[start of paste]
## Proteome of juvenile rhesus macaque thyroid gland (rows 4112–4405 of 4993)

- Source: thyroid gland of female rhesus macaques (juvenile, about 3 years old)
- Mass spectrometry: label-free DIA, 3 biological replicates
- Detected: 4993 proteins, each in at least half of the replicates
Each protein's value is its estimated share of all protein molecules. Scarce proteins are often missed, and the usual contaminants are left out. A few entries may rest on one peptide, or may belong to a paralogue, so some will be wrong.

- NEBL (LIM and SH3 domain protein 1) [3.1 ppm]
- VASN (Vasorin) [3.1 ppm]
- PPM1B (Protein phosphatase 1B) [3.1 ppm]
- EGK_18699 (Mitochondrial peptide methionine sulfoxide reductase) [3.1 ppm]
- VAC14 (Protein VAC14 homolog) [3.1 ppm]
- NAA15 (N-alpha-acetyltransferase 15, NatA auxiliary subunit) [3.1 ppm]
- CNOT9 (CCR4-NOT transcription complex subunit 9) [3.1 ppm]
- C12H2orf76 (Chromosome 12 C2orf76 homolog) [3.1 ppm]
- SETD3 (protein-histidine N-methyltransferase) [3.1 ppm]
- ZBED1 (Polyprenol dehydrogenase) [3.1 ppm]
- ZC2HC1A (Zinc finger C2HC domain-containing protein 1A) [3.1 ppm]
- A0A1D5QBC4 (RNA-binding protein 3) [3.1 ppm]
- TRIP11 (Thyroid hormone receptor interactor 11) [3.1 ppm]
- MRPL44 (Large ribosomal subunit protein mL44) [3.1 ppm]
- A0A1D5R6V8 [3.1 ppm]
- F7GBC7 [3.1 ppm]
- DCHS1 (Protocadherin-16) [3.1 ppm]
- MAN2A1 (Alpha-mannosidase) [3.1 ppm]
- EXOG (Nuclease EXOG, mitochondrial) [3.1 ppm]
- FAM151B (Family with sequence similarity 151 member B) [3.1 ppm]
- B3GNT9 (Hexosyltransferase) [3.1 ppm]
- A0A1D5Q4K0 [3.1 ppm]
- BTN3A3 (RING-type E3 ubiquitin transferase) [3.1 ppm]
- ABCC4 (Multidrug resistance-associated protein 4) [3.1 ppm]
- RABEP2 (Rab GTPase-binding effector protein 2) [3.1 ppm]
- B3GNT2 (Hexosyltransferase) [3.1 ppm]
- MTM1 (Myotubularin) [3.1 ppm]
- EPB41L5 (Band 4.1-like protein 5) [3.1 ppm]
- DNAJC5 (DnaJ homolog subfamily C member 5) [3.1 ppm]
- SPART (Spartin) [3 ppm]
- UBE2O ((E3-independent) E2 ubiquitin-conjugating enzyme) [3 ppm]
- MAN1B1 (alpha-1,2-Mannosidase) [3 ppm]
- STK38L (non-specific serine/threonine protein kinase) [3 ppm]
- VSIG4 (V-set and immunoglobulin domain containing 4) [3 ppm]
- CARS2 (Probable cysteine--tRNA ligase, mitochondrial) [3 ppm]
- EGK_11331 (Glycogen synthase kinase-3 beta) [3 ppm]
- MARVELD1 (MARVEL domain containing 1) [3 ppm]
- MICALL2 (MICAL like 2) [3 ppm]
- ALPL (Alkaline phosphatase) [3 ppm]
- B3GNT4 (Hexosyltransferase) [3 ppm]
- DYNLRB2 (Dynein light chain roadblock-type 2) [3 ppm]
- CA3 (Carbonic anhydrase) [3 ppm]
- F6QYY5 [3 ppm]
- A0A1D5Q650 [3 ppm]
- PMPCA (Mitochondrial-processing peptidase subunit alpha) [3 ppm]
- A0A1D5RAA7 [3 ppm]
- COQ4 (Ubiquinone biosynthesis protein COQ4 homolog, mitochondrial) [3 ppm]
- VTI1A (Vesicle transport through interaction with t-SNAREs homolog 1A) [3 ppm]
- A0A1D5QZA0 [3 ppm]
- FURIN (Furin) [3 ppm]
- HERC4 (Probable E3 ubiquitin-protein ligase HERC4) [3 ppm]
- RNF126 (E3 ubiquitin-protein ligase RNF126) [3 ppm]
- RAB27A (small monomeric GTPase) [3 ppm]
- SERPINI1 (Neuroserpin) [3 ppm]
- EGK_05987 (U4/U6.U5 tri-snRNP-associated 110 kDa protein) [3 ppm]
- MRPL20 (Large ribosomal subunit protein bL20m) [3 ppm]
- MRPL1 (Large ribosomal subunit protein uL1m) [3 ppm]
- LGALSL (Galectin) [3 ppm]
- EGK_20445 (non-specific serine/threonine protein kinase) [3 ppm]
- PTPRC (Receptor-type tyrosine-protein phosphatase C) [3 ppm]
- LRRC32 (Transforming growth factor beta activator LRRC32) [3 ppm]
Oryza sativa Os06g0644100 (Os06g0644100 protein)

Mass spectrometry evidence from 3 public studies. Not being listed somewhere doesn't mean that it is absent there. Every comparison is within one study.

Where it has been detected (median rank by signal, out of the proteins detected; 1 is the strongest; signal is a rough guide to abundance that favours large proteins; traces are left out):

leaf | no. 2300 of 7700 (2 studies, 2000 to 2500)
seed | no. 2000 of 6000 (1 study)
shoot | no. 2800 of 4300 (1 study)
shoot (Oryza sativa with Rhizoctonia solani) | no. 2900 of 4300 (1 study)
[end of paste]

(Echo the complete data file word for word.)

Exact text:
## Proteome of juvenile rhesus macaque thyroid gland (rows 4112–4405 of 4993)

- Source: thyroid gland of female rhesus macaques (juvenile, about 3 years old)
- Mass spectrometry: label-free DIA, 3 biological replicates
- Detected: 4993 proteins, each in at least half of the replicates
Each protein's value is its estimated share of all protein molecules. Scarce proteins are often missed, and the usual contaminants are left out. A few entries may rest on one peptide, or may belong to a paralogue, so some will be wrong.

- NEBL (LIM and SH3 domain protein 1) [3.1 ppm]
- VASN (Vasorin) [3.1 ppm]
- PPM1B (Protein phosphatase 1B) [3.1 ppm]
- EGK_18699 (Mitochondrial peptide methionine sulfoxide reductase) [3.1 ppm]
- VAC14 (Protein VAC14 homolog) [3.1 ppm]
- NAA15 (N-alpha-acetyltransferase 15, NatA auxiliary subunit) [3.1 ppm]
- CNOT9 (CCR4-NOT transcription complex subunit 9) [3.1 ppm]
- C12H2orf76 (Chromosome 12 C2orf76 homolog) [3.1 ppm]
- SETD3 (protein-histidine N-methyltransferase) [3.1 ppm]
- ZBED1 (Polyprenol dehydrogenase) [3.1 ppm]
- ZC2HC1A (Zinc finger C2HC domain-containing protein 1A) [3.1 ppm]
- A0A1D5QBC4 (RNA-binding protein 3) [3.1 ppm]
- TRIP11 (Thyroid hormone receptor interactor 11) [3.1 ppm]
- MRPL44 (Large ribosomal subunit protein mL44) [3.1 ppm]
- A0A1D5R6V8 [3.1 ppm]
- F7GBC7 [3.1 ppm]
- DCHS1 (Protocadherin-16) [3.1 ppm]
- MAN2A1 (Alpha-mannosidase) [3.1 ppm]
- EXOG (Nuclease EXOG, mitochondrial) [3.1 ppm]
- FAM151B (Family with sequence similarity 151 member B) [3.1 ppm]
- B3GNT9 (Hexosyltransferase) [3.1 ppm]
- A0A1D5Q4K0 [3.1 ppm]
- BTN3A3 (RING-type E3 ubiquitin transferase) [3.1 ppm]
- ABCC4 (Multidrug resistance-associated protein 4) [3.1 ppm]
- RABEP2 (Rab GTPase-binding effector protein 2) [3.1 ppm]
- B3GNT2 (Hexosyltransferase) [3.1 ppm]
- MTM1 (Myotubularin) [3.1 ppm]
- EPB41L5 (Band 4.1-like protein 5) [3.1 ppm]
- DNAJC5 (DnaJ homolog subfamily C member 5) [3.1 ppm]
- SPART (Spartin) [3 ppm]
- UBE2O ((E3-independent) E2 ubiquitin-conjugating enzyme) [3 ppm]
- MAN1B1 (alpha-1,2-Mannosidase) [3 ppm]
- STK38L (non-specific serine/threonine protein kinase) [3 ppm]
- VSIG4 (V-set and immunoglobulin domain containing 4) [3 ppm]
- CARS2 (Probable cysteine--tRNA ligase, mitochondrial) [3 ppm]
- EGK_11331 (Glycogen synthase kinase-3 beta) [3 ppm]
- MARVELD1 (MARVEL domain containing 1) [3 ppm]
- MICALL2 (MICAL like 2) [3 ppm]
- ALPL (Alkaline phosphatase) [3 ppm]
- B3GNT4 (Hexosyltransferase) [3 ppm]
- DYNLRB2 (Dynein light chain roadblock-type 2) [3 ppm]
- CA3 (Carbonic anhydrase) [3 ppm]
- F6QYY5 [3 ppm]
- A0A1D5Q650 [3 ppm]
- PMPCA (Mitochondrial-processing peptidase subunit alpha) [3 ppm]
- A0A1D5RAA7 [3 ppm]
- COQ4 (Ubiquinone biosynthesis protein COQ4 homolog, mitochondrial) [3 ppm]
- VTI1A (Vesicle transport through interaction with t-SNAREs homolog 1A) [3 ppm]
- A0A1D5QZA0 [3 ppm]
- FURIN (Furin) [3 ppm]
- HERC4 (Probable E3 ubiquitin-protein ligase HERC4) [3 ppm]
- RNF126 (E3 ubiquitin-protein ligase RNF126) [3 ppm]
- RAB27A (small monomeric GTPase) [3 ppm]
- SERPINI1 (Neuroserpin) [3 ppm]
- EGK_05987 (U4/U6.U5 tri-snRNP-associated 110 kDa protein) [3 ppm]
- MRPL20 (Large ribosomal subunit protein bL20m) [3 ppm]
- MRPL1 (Large ribosomal subunit protein uL1m) [3 ppm]
- LGALSL (Galectin) [3 ppm]
- EGK_20445 (non-specific serine/threonine protein kinase) [3 ppm]
- PTPRC (Receptor-type tyrosine-protein phosphatase C) [3 ppm]
- LRRC32 (Transforming growth factor beta activator LRRC32) [3 ppm]
Oryza sativa Os06g0644100 (Os06g0644100 protein)

Mass spectrometry evidence from 3 public studies. Not being listed somewhere doesn't mean that it is absent there. Every comparison is within one study.

Where it has been detected (median rank by signal, out of the proteins detected; 1 is the strongest; signal is a rough guide to abundance that favours large proteins; traces are left out):

leaf | no. 2300 of 7700 (2 studies, 2000 to 2500)
seed | no. 2000 of 6000 (1 study)
shoot | no. 2800 of 4300 (1 study)
shoot (Oryza sativa with Rhizoctonia solani) | no. 2900 of 4300 (1 study)